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Versions: 00 01                                                         
HIP Working Group                                             A. Keranen
Internet-Draft                                                  Ericsson
Intended status: Experimental                           January 26, 2010
Expires: July 30, 2010


        Host Identity Protocol Signaling Message Transport Modes
                   draft-keranen-hip-over-hip-00.txt

Abstract

   This document specifies two transport modes for Host Identity
   Protocol signaling messages that allow conveying them over encrypted
   connections initiated with the Host Identity Protocol.

Status of this Memo

   This Internet-Draft is submitted to IETF in full conformance with the
   provisions of BCP 78 and BCP 79.

   Internet-Drafts are working documents of the Internet Engineering
   Task Force (IETF), its areas, and its working groups.  Note that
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   Drafts.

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   The list of current Internet-Drafts can be accessed at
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   This Internet-Draft will expire on July 30, 2010.

Copyright Notice

   Copyright (c) 2010 IETF Trust and the persons identified as the
   document authors.  All rights reserved.

   This document is subject to BCP 78 and the IETF Trust's Legal
   Provisions Relating to IETF Documents
   (http://trustee.ietf.org/license-info) in effect on the date of
   publication of this document.  Please review these documents
   carefully, as they describe your rights and restrictions with respect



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   to this document.  Code Components extracted from this document must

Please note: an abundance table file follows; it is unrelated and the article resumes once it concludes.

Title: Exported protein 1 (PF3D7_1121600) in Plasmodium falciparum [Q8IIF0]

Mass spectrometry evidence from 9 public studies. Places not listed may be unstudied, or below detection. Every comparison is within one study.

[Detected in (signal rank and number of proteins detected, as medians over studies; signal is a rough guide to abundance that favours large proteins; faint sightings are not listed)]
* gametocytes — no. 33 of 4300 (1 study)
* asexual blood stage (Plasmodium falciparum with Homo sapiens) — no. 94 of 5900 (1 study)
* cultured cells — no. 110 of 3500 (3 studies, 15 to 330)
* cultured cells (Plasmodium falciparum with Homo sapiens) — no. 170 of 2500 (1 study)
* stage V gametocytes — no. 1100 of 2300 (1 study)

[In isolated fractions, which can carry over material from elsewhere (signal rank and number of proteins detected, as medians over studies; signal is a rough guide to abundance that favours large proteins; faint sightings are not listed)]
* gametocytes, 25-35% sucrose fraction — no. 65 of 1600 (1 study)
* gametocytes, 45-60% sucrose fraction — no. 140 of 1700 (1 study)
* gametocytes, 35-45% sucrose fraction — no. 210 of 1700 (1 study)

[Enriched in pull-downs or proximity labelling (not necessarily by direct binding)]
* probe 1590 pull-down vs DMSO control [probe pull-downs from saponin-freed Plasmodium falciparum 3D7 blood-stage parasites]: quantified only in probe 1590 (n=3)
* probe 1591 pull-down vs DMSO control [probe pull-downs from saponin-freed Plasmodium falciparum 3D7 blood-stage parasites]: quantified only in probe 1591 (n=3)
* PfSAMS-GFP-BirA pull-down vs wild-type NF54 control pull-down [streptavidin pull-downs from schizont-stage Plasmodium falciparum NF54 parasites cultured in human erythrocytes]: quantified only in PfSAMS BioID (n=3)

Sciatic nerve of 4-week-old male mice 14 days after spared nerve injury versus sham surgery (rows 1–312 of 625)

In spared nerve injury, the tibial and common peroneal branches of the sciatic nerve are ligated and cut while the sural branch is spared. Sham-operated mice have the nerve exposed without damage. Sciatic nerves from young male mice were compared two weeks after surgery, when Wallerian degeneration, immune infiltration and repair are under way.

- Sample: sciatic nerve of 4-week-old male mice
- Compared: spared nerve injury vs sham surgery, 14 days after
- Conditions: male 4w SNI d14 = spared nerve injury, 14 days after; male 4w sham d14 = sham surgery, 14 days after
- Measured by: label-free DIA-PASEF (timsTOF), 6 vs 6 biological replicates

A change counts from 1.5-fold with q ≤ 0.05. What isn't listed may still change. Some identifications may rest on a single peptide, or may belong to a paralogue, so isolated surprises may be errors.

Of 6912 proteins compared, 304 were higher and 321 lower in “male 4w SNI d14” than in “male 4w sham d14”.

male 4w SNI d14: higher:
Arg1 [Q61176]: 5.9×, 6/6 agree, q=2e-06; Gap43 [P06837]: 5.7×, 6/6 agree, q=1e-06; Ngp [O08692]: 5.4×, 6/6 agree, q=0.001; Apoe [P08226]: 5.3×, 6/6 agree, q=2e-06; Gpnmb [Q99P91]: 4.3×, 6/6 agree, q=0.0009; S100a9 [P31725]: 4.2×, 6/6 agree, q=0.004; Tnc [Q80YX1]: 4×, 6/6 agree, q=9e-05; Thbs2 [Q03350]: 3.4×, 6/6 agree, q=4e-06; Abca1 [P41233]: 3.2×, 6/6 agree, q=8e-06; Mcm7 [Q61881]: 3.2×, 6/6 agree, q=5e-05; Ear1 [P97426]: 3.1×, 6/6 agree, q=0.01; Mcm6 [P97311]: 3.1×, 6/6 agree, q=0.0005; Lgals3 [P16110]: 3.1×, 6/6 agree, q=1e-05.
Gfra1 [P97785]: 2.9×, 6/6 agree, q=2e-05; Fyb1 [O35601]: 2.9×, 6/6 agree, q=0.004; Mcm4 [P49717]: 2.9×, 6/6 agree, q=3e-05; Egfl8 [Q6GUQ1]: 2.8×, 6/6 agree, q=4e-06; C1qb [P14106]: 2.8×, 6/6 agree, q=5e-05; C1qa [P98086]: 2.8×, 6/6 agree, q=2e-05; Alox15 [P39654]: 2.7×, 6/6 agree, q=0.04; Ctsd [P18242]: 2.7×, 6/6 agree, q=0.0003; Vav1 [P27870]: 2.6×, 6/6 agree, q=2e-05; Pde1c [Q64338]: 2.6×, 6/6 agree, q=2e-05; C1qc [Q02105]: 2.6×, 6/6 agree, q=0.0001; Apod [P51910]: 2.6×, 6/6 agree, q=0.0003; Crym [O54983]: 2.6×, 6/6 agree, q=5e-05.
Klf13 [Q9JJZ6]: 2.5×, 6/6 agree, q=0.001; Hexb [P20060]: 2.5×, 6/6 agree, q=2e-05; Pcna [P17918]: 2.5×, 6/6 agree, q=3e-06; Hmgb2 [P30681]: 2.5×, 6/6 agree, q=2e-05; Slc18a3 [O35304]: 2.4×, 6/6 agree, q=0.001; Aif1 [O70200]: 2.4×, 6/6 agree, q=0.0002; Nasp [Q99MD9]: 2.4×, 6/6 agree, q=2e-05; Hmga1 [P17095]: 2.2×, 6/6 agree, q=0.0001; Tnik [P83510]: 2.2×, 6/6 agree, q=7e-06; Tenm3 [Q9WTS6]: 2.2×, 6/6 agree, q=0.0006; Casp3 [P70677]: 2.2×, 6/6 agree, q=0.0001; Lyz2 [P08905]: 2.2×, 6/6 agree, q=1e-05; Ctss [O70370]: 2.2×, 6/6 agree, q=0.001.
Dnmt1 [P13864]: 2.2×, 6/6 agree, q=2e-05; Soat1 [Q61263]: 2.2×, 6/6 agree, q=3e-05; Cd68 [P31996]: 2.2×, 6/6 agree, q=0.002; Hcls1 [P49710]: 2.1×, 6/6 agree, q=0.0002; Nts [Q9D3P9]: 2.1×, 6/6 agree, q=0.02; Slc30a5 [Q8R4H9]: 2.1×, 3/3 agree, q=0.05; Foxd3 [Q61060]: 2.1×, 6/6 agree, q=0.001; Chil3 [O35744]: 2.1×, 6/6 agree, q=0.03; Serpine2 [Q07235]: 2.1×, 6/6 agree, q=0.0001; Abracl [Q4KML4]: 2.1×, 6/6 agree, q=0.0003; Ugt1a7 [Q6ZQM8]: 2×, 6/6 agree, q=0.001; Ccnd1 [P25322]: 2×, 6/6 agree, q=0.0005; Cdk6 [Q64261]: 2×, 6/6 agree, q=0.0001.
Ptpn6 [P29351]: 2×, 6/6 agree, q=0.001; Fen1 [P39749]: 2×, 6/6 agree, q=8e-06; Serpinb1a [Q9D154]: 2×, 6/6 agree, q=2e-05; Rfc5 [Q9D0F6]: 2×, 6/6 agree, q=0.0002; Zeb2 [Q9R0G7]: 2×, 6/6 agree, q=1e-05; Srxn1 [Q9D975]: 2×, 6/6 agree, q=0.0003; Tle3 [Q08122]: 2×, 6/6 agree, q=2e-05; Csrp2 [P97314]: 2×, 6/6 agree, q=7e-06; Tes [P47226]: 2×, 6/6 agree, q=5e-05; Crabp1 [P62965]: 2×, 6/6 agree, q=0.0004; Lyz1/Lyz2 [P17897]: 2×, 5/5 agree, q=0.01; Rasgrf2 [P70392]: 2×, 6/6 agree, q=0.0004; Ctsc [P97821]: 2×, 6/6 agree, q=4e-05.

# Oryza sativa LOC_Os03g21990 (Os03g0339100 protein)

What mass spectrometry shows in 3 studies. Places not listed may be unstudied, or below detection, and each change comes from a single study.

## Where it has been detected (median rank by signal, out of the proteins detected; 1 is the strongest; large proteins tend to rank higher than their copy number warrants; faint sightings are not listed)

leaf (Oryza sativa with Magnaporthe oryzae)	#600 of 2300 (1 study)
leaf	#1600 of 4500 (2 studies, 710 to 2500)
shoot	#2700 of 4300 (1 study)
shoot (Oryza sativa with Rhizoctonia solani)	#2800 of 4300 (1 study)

include Simplified BSD License text as described in Section 4.e of
   the Trust Legal Provisions and are provided without warranty as
   described in the BSD License.


Table of Contents

   1.  Introduction  . . . . . . . . . . . . . . . . . . . . . . . . . 3
   2.  Terminology . . . . . . . . . . . . . . . . . . . . . . . . . . 3
   3.  Protocol Extensions . . . . . . . . . . . . . . . . . . . . . . 3
     3.1.  Mode Negotiation in HIP Base Exchange . . . . . . . . . . . 3
     3.2.  HIP Messages on Encrypted Connections . . . . . . . . . . . 4
   4.  Security Considerations . . . . . . . . . . . . . . . . . . . . 5
   5.  Acknowledgements  . . . . . . . . . . . . . . . . . . . . . . . 5
   6.  IANA Considerations . . . . . . . . . . . . . . . . . . . . . . 5
   7.  References  . . . . . . . . . . . . . . . . . . . . . . . . . . 5
     7.1.  Normative References  . . . . . . . . . . . . . . . . . . . 5
     7.2.  Informational References  . . . . . . . . . . . . . . . . . 5
   Author's Address  . . . . . . . . . . . . . . . . . . . . . . . . . 5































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1.  Introduction

   Host Identity Protocol [RFC5201] signaling messages can be exchanged
   over plain IP using the protocol number reserved for this purpose, or
   over UDP using the UDP port reserved for HIP NAT traversal
   [I-D.ietf-hip-nat-traversal].  When two hosts perform a HIP base
   exchange, they set up an encrypted connection between them for data
   traffic, but continue to use plain IP or UDP for HIP signaling
   messages.

   This document defines how the encrypted connection can be used also
   for HIP signaling messages.  Two different modes are defined: HIP
   over Encapsulating Security Payload (ESP) and HIP over TCP.  The
   benefit of sending HIP messages over ESP is that all signaling
   traffic (including HIP headers) will be encrypted.  If HIP messages
   are sent over TCP (which in turn is transported over ESP), TCP can
   handle also message fragmentation where needed.


2.  Terminology

   The key words "MUST", "MUST NOT", "REQUIRED", "SHALL", "SHALL NOT",
   "SHOULD", "SHOULD NOT", "RECOMMENDED", "MAY", and "OPTIONAL" in this
   document are to be interpreted as described in RFC 2119 [RFC2119].


3.  Protocol Extensions

   This section defines how support for different HIP signaling message
   transport modes is negotiated and the normative behavior required by
   the extension.

3.1.  Mode Negotiation in HIP Base Exchange

   A HIP host implementing this specification SHOULD indicate the modes
   it supports, and is willing to use, in the base exchange.  The HIP
   signaling message transport mode negotiation is similar to HIP NAT
   traversal mode negotiation: first the Responder lists the supported